normajean wrote:I apologize ahead of time if this is a really dumb question, but I am reluctant to experiment with this so I hope someone can answer it. For single pitch sport/trad climbing, if you use a rope tarp where you can tie rope ends to the two loops, is it necessary to re-flake the rope? I don't mean "ever", but multiple times per outing. Just to make my question clear: you flake the rope once and tie off the ends. When you get to the crag, is it ok to untie the end you tie into and climb through the day as long as you don't drop that end back into the pile?
No flaking needed. I've never had a tangled rope or knot if I tie both ends to the bag. That said, if you think you need to flake.. just do it and save the headache. There's nothing fun about looking down at your belayer and they're messing with the rope.

A friend showed me a great way to carry the rope bag to the base. Wear the bag so it's in front of you. The strap will catch on your pack.
mcarizona · · Flag · Joined Feb 2007 · Points: 25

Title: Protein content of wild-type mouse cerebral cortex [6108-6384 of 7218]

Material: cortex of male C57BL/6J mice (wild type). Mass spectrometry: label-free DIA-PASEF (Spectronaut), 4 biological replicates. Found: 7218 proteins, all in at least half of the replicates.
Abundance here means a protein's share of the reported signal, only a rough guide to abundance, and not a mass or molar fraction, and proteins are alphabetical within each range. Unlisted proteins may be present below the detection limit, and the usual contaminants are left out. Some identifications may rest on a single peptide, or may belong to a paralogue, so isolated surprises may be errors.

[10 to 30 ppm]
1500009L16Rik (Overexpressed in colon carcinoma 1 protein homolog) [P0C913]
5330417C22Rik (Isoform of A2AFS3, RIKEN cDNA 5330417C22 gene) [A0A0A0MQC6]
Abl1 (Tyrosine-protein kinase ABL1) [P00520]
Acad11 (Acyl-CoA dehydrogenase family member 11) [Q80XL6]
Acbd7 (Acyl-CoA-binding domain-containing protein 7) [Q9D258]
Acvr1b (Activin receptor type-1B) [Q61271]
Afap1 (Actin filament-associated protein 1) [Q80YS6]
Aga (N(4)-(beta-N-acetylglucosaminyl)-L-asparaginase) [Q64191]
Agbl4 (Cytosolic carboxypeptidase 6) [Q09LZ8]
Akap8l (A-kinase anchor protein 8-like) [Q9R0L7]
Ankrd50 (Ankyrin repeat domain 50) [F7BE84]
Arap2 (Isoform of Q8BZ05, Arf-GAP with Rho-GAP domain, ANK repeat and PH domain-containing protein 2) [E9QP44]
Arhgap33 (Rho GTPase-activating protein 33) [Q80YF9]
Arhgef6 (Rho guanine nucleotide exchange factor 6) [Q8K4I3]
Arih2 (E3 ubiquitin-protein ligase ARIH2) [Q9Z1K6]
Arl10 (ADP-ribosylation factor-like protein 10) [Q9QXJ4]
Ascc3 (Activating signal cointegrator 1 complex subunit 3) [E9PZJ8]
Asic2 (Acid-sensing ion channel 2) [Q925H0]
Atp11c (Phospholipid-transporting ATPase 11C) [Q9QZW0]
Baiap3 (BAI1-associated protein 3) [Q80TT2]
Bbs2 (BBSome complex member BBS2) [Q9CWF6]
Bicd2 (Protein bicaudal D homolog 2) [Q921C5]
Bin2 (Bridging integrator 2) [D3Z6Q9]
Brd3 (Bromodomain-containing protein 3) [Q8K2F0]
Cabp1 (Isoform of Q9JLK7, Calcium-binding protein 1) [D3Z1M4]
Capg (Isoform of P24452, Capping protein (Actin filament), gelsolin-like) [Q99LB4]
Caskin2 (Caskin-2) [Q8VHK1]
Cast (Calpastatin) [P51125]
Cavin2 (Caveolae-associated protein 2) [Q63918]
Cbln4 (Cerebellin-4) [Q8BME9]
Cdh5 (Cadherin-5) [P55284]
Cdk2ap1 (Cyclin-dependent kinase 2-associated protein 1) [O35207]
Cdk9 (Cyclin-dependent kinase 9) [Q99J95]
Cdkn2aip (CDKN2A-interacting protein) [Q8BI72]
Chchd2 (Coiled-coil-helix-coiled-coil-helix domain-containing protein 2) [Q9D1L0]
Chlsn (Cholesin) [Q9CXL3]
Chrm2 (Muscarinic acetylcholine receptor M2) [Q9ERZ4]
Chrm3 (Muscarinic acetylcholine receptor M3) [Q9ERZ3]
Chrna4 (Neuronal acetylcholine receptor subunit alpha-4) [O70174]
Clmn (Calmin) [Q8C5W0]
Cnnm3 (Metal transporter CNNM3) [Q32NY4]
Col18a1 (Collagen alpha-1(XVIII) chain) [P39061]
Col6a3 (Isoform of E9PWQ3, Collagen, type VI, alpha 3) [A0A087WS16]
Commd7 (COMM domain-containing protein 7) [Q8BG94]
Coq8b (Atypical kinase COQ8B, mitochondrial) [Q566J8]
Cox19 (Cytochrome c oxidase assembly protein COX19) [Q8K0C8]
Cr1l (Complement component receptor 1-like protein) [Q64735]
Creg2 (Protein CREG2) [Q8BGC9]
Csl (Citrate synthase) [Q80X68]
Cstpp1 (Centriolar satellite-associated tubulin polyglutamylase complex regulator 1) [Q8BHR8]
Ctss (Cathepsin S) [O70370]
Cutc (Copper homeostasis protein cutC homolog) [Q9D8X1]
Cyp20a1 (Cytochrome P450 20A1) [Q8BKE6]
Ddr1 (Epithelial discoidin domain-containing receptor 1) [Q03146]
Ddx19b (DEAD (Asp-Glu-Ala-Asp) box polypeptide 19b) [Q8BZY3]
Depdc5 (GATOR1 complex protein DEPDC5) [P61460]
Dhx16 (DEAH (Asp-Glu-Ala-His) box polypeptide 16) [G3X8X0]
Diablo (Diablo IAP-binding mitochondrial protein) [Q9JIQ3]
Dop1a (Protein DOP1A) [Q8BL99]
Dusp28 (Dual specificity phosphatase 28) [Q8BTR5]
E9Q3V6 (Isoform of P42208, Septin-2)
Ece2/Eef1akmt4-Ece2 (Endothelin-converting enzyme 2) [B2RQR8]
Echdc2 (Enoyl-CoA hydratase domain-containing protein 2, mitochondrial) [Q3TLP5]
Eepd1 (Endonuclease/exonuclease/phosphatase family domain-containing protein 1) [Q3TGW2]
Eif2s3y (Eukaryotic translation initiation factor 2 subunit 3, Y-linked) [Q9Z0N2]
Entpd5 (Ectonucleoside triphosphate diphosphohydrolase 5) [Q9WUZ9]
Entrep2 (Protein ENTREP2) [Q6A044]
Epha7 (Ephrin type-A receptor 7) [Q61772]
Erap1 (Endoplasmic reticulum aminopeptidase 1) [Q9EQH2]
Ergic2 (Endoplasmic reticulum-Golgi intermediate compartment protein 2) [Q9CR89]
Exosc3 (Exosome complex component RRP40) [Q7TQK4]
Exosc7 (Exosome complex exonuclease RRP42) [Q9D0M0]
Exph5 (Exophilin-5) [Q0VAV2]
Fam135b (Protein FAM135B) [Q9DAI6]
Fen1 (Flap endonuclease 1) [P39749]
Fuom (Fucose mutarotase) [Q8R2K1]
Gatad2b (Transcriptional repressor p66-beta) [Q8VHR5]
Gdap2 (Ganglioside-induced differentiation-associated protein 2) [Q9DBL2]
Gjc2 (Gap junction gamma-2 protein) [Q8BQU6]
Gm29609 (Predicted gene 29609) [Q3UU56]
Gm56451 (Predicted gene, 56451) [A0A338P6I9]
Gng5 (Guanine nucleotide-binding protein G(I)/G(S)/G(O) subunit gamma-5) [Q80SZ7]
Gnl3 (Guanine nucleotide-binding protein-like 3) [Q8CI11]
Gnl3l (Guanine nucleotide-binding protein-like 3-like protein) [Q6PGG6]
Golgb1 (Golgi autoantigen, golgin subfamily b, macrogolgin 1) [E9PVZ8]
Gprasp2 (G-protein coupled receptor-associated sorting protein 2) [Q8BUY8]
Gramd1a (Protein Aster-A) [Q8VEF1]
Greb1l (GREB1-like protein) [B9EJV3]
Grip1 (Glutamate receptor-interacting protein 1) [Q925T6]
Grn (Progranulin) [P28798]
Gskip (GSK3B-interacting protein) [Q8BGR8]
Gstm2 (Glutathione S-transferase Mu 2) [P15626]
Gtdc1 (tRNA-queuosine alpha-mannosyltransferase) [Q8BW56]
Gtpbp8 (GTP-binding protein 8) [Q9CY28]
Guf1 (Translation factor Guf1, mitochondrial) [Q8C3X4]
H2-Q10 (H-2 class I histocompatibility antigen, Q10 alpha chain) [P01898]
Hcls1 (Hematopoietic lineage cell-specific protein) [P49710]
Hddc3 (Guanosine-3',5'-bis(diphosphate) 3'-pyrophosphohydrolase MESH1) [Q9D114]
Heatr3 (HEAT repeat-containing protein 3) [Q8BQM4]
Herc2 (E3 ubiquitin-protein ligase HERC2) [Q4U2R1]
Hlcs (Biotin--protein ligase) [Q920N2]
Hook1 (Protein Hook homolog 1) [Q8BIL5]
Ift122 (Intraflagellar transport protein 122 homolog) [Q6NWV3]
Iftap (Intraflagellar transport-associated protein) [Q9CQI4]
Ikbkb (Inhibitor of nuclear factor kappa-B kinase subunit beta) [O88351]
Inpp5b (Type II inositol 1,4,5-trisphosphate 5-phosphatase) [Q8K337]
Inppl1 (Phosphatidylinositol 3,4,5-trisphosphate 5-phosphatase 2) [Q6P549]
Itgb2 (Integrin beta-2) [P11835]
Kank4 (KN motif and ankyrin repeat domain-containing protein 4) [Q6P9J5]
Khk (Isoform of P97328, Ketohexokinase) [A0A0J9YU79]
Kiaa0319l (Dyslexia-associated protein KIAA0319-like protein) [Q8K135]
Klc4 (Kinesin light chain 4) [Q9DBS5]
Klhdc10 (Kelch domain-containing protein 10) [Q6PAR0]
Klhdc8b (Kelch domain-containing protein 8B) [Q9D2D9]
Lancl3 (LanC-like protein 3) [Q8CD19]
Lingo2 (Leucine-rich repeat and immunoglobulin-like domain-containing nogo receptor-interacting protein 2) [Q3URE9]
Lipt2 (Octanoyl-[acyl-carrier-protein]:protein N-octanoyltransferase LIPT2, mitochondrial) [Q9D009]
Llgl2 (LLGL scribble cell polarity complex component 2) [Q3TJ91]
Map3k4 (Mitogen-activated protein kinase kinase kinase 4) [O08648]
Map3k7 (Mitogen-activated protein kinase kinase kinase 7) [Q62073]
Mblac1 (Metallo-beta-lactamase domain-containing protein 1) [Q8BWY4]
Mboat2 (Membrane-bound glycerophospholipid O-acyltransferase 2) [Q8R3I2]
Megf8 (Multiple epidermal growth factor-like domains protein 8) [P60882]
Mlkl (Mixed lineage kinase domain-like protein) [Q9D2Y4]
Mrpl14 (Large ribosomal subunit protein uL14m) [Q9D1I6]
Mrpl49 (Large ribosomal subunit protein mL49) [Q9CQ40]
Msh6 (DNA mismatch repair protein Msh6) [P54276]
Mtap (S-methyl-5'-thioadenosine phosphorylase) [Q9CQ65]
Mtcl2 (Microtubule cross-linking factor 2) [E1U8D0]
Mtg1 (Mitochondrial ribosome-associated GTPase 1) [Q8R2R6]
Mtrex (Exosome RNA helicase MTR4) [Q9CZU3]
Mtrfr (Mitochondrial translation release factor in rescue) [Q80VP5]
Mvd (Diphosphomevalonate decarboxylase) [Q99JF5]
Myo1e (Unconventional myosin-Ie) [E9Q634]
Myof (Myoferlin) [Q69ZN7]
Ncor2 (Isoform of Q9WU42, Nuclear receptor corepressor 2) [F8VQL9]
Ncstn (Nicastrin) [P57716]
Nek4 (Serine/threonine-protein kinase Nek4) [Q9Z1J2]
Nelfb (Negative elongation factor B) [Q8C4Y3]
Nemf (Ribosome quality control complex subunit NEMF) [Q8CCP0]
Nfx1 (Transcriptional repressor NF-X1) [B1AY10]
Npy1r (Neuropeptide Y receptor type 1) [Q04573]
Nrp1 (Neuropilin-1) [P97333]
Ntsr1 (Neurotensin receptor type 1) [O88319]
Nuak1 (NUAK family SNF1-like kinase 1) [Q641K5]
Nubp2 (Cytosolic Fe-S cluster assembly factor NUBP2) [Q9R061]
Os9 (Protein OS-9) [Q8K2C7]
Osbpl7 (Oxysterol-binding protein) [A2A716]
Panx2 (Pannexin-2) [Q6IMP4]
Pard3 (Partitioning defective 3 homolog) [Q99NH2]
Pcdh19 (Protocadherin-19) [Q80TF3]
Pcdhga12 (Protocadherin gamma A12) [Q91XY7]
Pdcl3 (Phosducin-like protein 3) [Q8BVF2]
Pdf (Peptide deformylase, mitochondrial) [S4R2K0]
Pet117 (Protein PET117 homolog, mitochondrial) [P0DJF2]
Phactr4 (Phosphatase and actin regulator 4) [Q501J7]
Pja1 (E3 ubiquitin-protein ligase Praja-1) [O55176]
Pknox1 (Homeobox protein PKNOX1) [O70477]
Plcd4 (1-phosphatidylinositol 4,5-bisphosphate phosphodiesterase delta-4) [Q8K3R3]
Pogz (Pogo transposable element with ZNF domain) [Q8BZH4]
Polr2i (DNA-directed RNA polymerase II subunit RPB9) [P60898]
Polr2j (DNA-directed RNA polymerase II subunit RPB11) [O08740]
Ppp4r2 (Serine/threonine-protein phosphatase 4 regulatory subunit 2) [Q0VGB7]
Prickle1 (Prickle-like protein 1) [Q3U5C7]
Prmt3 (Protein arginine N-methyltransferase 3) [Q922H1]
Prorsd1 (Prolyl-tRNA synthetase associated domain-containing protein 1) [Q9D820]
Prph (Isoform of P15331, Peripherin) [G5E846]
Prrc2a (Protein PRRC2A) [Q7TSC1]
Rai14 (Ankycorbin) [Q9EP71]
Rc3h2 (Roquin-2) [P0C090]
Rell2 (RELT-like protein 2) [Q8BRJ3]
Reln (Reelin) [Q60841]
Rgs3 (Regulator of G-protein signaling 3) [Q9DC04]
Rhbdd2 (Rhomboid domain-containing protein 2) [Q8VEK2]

kennoyce wrote: No, it's not stupid, if he had been hanging and falling on the rope it's good practice to pull it through like he did so that the next climber is climbing on the other side of the rope. As far as flaking, the only way I ever flake the rope is pulling it down from the previous climb. I've never had a problem doing it this way and don't expect to start having any problems anytime in the future. When I'm done climbing for the day I roll the rope up in the tarp, and the next time I go to climb, I unroll the tarp and it's ready to go.
Thank you Scott!

It's inconsiderate and kinda sez: "check me out everyone" (chalk blow), (bzzzzat!)
As said before: flaking the rope gives an opportunity to check your gear.

Steve
Guideline #1: Don't be a jerk.